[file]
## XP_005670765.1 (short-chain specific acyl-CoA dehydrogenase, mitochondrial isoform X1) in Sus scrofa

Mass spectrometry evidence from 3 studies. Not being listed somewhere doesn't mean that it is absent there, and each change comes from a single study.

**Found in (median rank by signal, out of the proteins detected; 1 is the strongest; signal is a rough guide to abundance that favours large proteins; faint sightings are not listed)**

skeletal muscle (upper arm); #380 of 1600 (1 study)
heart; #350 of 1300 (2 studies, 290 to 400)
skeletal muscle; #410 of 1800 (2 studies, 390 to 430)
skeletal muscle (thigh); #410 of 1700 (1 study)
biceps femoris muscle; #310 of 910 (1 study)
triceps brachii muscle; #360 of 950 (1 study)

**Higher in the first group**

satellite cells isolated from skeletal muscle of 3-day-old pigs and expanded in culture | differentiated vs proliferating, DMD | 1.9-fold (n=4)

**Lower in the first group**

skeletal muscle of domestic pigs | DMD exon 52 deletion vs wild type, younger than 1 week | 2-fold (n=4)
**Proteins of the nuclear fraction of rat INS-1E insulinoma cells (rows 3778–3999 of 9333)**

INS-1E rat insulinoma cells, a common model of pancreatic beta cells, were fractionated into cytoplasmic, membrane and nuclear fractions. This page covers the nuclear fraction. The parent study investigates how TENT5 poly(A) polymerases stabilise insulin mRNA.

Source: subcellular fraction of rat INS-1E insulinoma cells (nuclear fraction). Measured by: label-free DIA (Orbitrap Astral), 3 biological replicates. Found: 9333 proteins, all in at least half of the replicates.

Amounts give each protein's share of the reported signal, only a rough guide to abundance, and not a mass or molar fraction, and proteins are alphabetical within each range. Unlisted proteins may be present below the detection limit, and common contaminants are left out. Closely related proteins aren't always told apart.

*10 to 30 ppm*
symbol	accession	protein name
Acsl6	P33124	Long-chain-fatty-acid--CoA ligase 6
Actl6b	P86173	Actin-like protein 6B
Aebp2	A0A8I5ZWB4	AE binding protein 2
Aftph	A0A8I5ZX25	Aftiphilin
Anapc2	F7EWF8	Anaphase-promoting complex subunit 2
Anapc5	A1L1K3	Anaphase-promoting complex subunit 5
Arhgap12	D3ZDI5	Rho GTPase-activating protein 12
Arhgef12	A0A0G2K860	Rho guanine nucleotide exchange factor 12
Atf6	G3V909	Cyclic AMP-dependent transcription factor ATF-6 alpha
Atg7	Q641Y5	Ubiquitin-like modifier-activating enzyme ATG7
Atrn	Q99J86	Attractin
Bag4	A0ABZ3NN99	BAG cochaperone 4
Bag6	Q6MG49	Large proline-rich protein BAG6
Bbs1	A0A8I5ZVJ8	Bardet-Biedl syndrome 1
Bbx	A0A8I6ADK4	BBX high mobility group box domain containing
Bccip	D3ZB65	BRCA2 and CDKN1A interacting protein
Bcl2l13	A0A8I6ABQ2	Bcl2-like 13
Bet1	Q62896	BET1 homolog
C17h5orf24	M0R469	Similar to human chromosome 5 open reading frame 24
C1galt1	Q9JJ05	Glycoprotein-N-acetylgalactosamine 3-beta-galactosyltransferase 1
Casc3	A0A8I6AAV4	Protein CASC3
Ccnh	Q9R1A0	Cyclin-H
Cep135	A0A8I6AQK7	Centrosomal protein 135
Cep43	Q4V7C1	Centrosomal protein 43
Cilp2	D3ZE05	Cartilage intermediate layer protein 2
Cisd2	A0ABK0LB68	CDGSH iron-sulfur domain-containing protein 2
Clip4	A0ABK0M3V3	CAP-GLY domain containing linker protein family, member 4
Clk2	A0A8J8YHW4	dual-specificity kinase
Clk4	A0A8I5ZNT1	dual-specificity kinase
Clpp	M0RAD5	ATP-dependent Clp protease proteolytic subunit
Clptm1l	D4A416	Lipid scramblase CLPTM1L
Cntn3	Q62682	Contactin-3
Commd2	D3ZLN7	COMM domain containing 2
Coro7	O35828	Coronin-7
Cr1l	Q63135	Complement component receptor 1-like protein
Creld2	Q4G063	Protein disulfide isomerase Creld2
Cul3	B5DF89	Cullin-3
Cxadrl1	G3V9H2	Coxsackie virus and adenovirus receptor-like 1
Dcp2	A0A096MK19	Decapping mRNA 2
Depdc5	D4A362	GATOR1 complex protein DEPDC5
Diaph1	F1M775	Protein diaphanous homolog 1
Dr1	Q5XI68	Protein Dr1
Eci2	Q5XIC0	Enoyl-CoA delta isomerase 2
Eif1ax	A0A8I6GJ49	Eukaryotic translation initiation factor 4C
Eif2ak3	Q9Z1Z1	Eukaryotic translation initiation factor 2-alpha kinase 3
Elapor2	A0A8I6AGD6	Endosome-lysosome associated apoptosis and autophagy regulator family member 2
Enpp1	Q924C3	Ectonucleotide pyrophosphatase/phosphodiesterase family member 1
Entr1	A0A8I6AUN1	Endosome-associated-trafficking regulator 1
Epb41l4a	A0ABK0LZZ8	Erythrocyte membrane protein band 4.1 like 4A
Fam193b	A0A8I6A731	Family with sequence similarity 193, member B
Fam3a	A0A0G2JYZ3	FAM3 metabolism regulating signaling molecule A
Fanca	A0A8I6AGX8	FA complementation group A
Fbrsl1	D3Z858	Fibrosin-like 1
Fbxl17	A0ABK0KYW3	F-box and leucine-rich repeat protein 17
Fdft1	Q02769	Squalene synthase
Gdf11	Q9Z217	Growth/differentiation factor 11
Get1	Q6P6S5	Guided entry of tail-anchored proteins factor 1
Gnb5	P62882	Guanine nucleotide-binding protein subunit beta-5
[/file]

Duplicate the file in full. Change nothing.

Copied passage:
## XP_005670765.1 (short-chain specific acyl-CoA dehydrogenase, mitochondrial isoform X1) in Sus scrofa

Mass spectrometry evidence from 3 studies. Not being listed somewhere doesn't mean that it is absent there, and each change comes from a single study.

**Found in (median rank by signal, out of the proteins detected; 1 is the strongest; signal is a rough guide to abundance that favours large proteins; faint sightings are not listed)**

skeletal muscle (upper arm); #380 of 1600 (1 study)
heart; #350 of 1300 (2 studies, 290 to 400)
skeletal muscle; #410 of 1800 (2 studies, 390 to 430)
skeletal muscle (thigh); #410 of 1700 (1 study)
biceps femoris muscle; #310 of 910 (1 study)
triceps brachii muscle; #360 of 950 (1 study)

**Higher in the first group**

satellite cells isolated from skeletal muscle of 3-day-old pigs and expanded in culture | differentiated vs proliferating, DMD | 1.9-fold (n=4)

**Lower in the first group**

skeletal muscle of domestic pigs | DMD exon 52 deletion vs wild type, younger than 1 week | 2-fold (n=4)
**Proteins of the nuclear fraction of rat INS-1E insulinoma cells (rows 3778–3999 of 9333)**

INS-1E rat insulinoma cells, a common model of pancreatic beta cells, were fractionated into cytoplasmic, membrane and nuclear fractions. This page covers the nuclear fraction. The parent study investigates how TENT5 poly(A) polymerases stabilise insulin mRNA.

Source: subcellular fraction of rat INS-1E insulinoma cells (nuclear fraction). Measured by: label-free DIA (Orbitrap Astral), 3 biological replicates. Found: 9333 proteins, all in at least half of the replicates.

Amounts give each protein's share of the reported signal, only a rough guide to abundance, and not a mass or molar fraction, and proteins are alphabetical within each range. Unlisted proteins may be present below the detection limit, and common contaminants are left out. Closely related proteins aren't always told apart.

*10 to 30 ppm*
symbol	accession	protein name
Acsl6	P33124	Long-chain-fatty-acid--CoA ligase 6
Actl6b	P86173	Actin-like protein 6B
Aebp2	A0A8I5ZWB4	AE binding protein 2
Aftph	A0A8I5ZX25	Aftiphilin
Anapc2	F7EWF8	Anaphase-promoting complex subunit 2
Anapc5	A1L1K3	Anaphase-promoting complex subunit 5
Arhgap12	D3ZDI5	Rho GTPase-activating protein 12
Arhgef12	A0A0G2K860	Rho guanine nucleotide exchange factor 12
Atf6	G3V909	Cyclic AMP-dependent transcription factor ATF-6 alpha
Atg7	Q641Y5	Ubiquitin-like modifier-activating enzyme ATG7
Atrn	Q99J86	Attractin
Bag4	A0ABZ3NN99	BAG cochaperone 4
Bag6	Q6MG49	Large proline-rich protein BAG6
Bbs1	A0A8I5ZVJ8	Bardet-Biedl syndrome 1
Bbx	A0A8I6ADK4	BBX high mobility group box domain containing
Bccip	D3ZB65	BRCA2 and CDKN1A interacting protein
Bcl2l13	A0A8I6ABQ2	Bcl2-like 13
Bet1	Q62896	BET1 homolog
C17h5orf24	M0R469	Similar to human chromosome 5 open reading frame 24
C1galt1	Q9JJ05	Glycoprotein-N-acetylgalactosamine 3-beta-galactosyltransferase 1
Casc3	A0A8I6AAV4	Protein CASC3
Ccnh	Q9R1A0	Cyclin-H
Cep135	A0A8I6AQK7	Centrosomal protein 135
Cep43	Q4V7C1	Centrosomal protein 43
Cilp2	D3ZE05	Cartilage intermediate layer protein 2
Cisd2	A0ABK0LB68	CDGSH iron-sulfur domain-containing protein 2
Clip4	A0ABK0M3V3	CAP-GLY domain containing linker protein family, member 4
Clk2	A0A8J8YHW4	dual-specificity kinase
Clk4	A0A8I5ZNT1	dual-specificity kinase
Clpp	M0RAD5	ATP-dependent Clp protease proteolytic subunit
Clptm1l	D4A416	Lipid scramblase CLPTM1L
Cntn3	Q62682	Contactin-3
Commd2	D3ZLN7	COMM domain containing 2
Coro7	O35828	Coronin-7
Cr1l	Q63135	Complement component receptor 1-like protein
Creld2	Q4G063	Protein disulfide isomerase Creld2
Cul3	B5DF89	Cullin-3
Cxadrl1	G3V9H2	Coxsackie virus and adenovirus receptor-like 1
Dcp2	A0A096MK19	Decapping mRNA 2
Depdc5	D4A362	GATOR1 complex protein DEPDC5
Diaph1	F1M775	Protein diaphanous homolog 1
Dr1	Q5XI68	Protein Dr1
Eci2	Q5XIC0	Enoyl-CoA delta isomerase 2
Eif1ax	A0A8I6GJ49	Eukaryotic translation initiation factor 4C
Eif2ak3	Q9Z1Z1	Eukaryotic translation initiation factor 2-alpha kinase 3
Elapor2	A0A8I6AGD6	Endosome-lysosome associated apoptosis and autophagy regulator family member 2
Enpp1	Q924C3	Ectonucleotide pyrophosphatase/phosphodiesterase family member 1
Entr1	A0A8I6AUN1	Endosome-associated-trafficking regulator 1
Epb41l4a	A0ABK0LZZ8	Erythrocyte membrane protein band 4.1 like 4A
Fam193b	A0A8I6A731	Family with sequence similarity 193, member B
Fam3a	A0A0G2JYZ3	FAM3 metabolism regulating signaling molecule A
Fanca	A0A8I6AGX8	FA complementation group A
Fbrsl1	D3Z858	Fibrosin-like 1
Fbxl17	A0ABK0KYW3	F-box and leucine-rich repeat protein 17
Fdft1	Q02769	Squalene synthase
Gdf11	Q9Z217	Growth/differentiation factor 11
Get1	Q6P6S5	Guided entry of tail-anchored proteins factor 1
Gnb5	P62882	Guanine nucleotide-binding protein subunit beta-5